This author participates in the Readers' Favorite Book Review Exchange Program, which is open to all authors and is completely free. Simply put, you agree to provide an honest review an author's book in exchange for the author doing the same for you. What sites your reviews are posted on (Goodreads, B&N, Amazon, etc.) and whether you send digital (eBook, PDF, Word, etc.) or hard copies of your books to each other for review is up to you. To begin, click the purple email icon to send this author a private email, and be sure to describe your book or include a link to your Readers' Favorite review page or Amazon page.
This author participates in the Readers' Favorite Book Donation Program, which was created to help nonprofit and charitable organizations (schools, libraries, convalescent homes, soldier donation programs, etc.) by providing them with free books and to help authors garner more exposure for their work. This author is willing to donate free copies of their book in exchange for reviews (if circumstances allow) and the knowledge that their book is being read and enjoyed. To begin, click the purple email icon to send this author a private email. Be sure to tell the author who you are, what organization you are with, how many books you need, how they will be used, and the number of reviews, if any, you would be able to provide.
Reviewed by Lit Amri for Readers' Favorite
If Alice in Wonderland is your favorite classic, Weariland by Mary Shotwell is something that would command your attention. Wonderland is not what it used to be (hence the apt title Weariland). It has aged, along with the Wonderland characters, and become a darker place since The Queen of Souls, the heartless daughter of the Queen of Hearts, began her rule. Imagination is forbidden, the magical land is washed-out – the inhabitants are weary and live in fear of the Queen.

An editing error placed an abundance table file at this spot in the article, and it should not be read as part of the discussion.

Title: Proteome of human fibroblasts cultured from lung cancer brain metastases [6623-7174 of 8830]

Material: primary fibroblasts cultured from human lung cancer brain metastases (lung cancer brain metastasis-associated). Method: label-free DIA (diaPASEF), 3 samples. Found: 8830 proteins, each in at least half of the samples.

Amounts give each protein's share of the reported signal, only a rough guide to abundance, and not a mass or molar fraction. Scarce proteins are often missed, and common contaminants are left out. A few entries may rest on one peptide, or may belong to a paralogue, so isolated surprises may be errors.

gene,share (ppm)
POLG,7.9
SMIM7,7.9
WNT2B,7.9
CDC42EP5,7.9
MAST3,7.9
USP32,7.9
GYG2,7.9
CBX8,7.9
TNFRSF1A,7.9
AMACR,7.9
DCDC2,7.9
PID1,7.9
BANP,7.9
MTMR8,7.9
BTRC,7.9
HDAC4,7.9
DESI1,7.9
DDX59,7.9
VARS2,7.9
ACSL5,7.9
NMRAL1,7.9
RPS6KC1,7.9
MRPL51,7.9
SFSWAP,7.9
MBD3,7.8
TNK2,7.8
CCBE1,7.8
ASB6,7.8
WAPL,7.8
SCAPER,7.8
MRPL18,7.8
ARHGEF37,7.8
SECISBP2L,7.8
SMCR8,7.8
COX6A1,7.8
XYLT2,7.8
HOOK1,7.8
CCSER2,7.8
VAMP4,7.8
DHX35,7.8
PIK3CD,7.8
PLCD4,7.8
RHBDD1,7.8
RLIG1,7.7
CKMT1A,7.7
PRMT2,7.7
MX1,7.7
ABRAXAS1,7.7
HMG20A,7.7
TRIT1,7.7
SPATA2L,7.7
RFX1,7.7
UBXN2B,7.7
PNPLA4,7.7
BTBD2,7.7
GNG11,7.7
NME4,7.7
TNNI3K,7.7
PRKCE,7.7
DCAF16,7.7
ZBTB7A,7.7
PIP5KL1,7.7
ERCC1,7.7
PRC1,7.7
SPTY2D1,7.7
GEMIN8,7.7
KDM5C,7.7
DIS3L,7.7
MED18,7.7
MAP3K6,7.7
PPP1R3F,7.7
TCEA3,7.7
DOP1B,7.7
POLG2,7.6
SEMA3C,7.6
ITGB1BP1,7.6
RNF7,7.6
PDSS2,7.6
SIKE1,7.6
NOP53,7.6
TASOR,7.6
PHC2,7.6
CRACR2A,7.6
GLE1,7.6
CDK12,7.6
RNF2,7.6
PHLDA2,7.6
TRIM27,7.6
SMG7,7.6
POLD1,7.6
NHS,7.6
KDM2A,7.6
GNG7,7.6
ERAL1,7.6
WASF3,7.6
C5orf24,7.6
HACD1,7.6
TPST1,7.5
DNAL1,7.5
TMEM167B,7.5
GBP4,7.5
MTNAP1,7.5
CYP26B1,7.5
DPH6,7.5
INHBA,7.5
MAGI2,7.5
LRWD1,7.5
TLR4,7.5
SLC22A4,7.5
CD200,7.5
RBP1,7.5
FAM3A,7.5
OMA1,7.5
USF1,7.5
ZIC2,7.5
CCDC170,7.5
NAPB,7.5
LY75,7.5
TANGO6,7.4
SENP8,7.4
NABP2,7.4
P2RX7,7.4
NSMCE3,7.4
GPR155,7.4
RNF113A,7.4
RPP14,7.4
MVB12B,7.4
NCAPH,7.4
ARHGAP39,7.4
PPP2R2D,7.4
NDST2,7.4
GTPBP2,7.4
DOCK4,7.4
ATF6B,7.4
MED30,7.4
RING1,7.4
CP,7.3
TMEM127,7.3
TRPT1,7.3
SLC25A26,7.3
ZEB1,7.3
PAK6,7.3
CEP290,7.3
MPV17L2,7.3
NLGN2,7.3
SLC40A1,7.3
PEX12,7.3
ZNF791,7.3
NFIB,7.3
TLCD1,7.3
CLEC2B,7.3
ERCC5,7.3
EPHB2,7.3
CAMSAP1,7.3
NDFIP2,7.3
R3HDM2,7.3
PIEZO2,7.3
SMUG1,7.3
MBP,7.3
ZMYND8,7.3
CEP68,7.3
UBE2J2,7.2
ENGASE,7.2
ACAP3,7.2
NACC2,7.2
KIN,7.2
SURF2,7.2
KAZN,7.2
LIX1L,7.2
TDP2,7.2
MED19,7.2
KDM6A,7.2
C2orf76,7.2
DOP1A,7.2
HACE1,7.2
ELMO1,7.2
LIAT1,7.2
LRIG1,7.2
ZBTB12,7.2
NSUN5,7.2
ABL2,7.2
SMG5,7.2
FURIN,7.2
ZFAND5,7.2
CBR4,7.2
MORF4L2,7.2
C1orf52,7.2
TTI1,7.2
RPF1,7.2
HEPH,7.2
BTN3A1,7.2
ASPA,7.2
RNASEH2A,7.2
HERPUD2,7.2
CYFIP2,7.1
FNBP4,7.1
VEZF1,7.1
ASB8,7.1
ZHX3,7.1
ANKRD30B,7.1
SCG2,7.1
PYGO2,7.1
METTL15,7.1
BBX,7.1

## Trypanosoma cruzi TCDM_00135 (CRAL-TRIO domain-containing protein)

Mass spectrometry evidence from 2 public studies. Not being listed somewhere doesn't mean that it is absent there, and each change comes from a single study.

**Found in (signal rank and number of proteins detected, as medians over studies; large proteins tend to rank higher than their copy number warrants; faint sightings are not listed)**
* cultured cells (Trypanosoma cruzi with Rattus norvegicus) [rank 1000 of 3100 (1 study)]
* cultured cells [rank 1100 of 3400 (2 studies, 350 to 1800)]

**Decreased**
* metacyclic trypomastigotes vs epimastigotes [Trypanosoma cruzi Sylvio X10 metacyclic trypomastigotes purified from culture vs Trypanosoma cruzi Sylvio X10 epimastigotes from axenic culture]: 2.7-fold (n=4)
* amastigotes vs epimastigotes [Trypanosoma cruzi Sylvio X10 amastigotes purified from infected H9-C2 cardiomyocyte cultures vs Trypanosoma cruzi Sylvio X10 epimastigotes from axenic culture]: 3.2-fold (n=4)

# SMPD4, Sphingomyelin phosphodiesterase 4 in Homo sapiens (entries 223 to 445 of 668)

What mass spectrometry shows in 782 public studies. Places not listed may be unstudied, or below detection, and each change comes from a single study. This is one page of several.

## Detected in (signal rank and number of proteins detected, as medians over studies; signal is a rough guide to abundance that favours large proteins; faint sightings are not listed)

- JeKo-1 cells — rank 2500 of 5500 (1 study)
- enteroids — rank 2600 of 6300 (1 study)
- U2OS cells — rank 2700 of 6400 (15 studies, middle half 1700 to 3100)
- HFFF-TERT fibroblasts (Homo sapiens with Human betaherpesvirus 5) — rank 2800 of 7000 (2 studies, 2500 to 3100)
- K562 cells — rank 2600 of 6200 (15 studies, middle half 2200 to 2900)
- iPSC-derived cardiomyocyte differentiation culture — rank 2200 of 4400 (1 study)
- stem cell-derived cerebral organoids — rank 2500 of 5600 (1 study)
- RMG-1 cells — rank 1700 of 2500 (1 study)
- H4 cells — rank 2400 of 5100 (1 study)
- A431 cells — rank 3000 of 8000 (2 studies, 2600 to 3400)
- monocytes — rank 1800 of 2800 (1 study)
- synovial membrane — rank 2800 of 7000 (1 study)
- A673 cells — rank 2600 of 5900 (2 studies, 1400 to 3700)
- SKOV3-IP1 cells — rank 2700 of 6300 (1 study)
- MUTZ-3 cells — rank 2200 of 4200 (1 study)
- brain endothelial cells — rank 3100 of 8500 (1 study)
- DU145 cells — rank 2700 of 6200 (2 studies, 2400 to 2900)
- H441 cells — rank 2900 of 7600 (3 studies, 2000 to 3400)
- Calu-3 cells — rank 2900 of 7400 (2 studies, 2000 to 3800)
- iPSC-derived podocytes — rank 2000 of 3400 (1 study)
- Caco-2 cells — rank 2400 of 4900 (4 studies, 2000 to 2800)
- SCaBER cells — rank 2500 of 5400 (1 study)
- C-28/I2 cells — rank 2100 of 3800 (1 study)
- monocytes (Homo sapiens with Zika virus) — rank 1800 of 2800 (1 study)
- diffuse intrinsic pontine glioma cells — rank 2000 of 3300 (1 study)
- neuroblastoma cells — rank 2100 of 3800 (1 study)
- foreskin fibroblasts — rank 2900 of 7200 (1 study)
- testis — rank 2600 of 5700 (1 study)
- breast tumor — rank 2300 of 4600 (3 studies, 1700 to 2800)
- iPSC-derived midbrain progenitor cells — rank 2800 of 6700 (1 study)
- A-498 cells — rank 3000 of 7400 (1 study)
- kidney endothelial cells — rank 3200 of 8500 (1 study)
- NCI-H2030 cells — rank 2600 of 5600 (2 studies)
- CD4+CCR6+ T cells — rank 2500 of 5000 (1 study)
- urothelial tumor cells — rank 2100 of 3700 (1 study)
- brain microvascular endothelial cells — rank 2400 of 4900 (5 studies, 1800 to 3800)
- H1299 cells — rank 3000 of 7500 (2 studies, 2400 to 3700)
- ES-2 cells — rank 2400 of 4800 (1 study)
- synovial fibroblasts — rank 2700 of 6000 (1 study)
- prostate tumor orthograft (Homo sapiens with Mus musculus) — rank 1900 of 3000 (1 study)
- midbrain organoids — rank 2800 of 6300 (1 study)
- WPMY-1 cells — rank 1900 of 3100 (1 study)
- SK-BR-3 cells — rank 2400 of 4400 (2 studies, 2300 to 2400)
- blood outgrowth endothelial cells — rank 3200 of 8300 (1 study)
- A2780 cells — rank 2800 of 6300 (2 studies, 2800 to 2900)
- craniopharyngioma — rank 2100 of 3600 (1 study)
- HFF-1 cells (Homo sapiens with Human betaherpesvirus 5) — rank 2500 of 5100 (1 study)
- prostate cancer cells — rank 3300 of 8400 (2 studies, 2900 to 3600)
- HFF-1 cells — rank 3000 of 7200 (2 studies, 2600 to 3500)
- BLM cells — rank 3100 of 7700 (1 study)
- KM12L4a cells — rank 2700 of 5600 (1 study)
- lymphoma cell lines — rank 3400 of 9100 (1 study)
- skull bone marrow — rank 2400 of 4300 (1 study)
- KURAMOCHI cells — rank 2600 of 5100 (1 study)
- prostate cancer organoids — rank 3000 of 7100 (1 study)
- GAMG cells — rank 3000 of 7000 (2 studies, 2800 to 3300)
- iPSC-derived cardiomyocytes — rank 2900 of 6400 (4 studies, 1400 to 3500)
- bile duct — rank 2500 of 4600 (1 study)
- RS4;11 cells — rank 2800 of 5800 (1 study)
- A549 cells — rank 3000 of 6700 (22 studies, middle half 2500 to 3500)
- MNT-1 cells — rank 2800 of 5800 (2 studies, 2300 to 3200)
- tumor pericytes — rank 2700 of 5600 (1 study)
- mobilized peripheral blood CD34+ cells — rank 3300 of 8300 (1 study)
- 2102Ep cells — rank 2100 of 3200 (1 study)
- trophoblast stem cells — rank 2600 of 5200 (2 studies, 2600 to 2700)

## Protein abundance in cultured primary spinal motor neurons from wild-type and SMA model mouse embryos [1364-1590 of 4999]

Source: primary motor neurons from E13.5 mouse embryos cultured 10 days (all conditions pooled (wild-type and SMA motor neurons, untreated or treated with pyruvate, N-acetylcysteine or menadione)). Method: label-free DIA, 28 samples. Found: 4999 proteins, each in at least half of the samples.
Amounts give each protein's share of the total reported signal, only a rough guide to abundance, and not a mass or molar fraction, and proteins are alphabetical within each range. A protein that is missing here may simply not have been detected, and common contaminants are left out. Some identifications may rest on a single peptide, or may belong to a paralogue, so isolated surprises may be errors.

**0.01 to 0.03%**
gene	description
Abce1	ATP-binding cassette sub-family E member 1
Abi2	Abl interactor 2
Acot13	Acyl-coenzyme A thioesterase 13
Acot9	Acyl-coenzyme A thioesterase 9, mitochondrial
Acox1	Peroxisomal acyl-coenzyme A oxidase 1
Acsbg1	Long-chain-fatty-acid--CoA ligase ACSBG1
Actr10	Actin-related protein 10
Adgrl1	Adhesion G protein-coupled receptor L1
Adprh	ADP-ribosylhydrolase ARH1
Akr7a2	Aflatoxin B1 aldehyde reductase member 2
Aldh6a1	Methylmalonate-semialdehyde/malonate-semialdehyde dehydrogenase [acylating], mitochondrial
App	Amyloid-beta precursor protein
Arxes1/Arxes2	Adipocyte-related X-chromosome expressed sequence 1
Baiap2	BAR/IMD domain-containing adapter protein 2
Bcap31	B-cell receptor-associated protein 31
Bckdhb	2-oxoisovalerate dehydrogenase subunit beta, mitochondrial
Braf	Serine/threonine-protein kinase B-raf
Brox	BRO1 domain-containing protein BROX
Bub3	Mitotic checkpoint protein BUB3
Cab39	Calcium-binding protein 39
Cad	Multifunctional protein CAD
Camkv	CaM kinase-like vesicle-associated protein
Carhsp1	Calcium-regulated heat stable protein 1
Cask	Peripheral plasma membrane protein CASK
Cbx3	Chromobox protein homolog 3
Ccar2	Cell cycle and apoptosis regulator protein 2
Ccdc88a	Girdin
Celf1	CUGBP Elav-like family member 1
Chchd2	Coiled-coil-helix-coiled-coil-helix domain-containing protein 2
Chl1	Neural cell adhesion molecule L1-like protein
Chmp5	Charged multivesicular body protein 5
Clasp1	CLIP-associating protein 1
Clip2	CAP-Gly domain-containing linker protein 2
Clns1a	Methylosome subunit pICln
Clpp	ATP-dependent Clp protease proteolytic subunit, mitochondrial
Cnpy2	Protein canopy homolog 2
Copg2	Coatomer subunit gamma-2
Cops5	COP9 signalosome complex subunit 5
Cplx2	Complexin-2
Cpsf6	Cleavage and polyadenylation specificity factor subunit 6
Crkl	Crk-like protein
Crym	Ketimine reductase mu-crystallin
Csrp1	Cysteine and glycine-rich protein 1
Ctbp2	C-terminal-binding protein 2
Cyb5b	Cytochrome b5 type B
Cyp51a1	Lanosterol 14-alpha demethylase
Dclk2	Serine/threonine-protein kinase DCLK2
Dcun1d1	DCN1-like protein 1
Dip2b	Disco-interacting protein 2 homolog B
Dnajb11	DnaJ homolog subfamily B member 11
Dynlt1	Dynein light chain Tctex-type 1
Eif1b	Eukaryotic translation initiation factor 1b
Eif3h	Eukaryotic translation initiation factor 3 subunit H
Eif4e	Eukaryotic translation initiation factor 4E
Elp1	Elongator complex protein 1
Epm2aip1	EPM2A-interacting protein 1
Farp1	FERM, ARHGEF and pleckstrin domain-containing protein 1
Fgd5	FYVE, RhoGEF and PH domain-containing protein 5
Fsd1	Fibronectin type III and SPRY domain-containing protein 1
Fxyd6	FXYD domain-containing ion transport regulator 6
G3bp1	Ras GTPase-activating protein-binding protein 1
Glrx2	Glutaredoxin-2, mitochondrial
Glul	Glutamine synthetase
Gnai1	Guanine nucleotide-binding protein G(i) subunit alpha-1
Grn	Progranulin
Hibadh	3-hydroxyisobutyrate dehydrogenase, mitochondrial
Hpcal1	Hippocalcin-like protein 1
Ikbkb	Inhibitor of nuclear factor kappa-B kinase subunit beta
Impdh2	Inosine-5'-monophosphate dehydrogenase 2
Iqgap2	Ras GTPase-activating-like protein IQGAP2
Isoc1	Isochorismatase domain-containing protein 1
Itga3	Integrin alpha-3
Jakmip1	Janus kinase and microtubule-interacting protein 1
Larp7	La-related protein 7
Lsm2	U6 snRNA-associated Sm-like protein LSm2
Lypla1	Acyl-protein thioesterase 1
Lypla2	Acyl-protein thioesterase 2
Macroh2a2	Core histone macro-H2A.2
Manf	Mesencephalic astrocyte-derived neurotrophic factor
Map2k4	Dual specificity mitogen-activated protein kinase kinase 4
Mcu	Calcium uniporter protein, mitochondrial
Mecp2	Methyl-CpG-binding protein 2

It’s risky to tweak a classic as well-loved as Lewis Carroll’s work, but Shotwell definitely has a great premise and plot continuation in Weariland. When the old Alice is murdered, her 15-year-old granddaughter, Lason Davies, is left with only the text ‘Hiding place,’ Alice’s last message. When one of the Weariland inhabitants comes to see Lason, she discovers that Alice was trying to help them win their freedom back and restore Wonderland to its former glory. Alice also possessed something the evil Queen desperately wants. Now it’s up to Lason to find and protect it, as well as take her grandmother’s place to defeat the Queen.
The plot is fast-paced and the narrative is concise. The length of each chapter is appropriate; some are very short (only a page) but well-executed. I feel that Weariland is a solid work as a ‘Carroll’ update, one that succeeds in serving a purpose in terms of either deepening or expanding upon the original’s plot, characterization, and premise. That said, this darker version of Wonderland is not quite suitable for younger YA readers. All in all, I enjoyed it.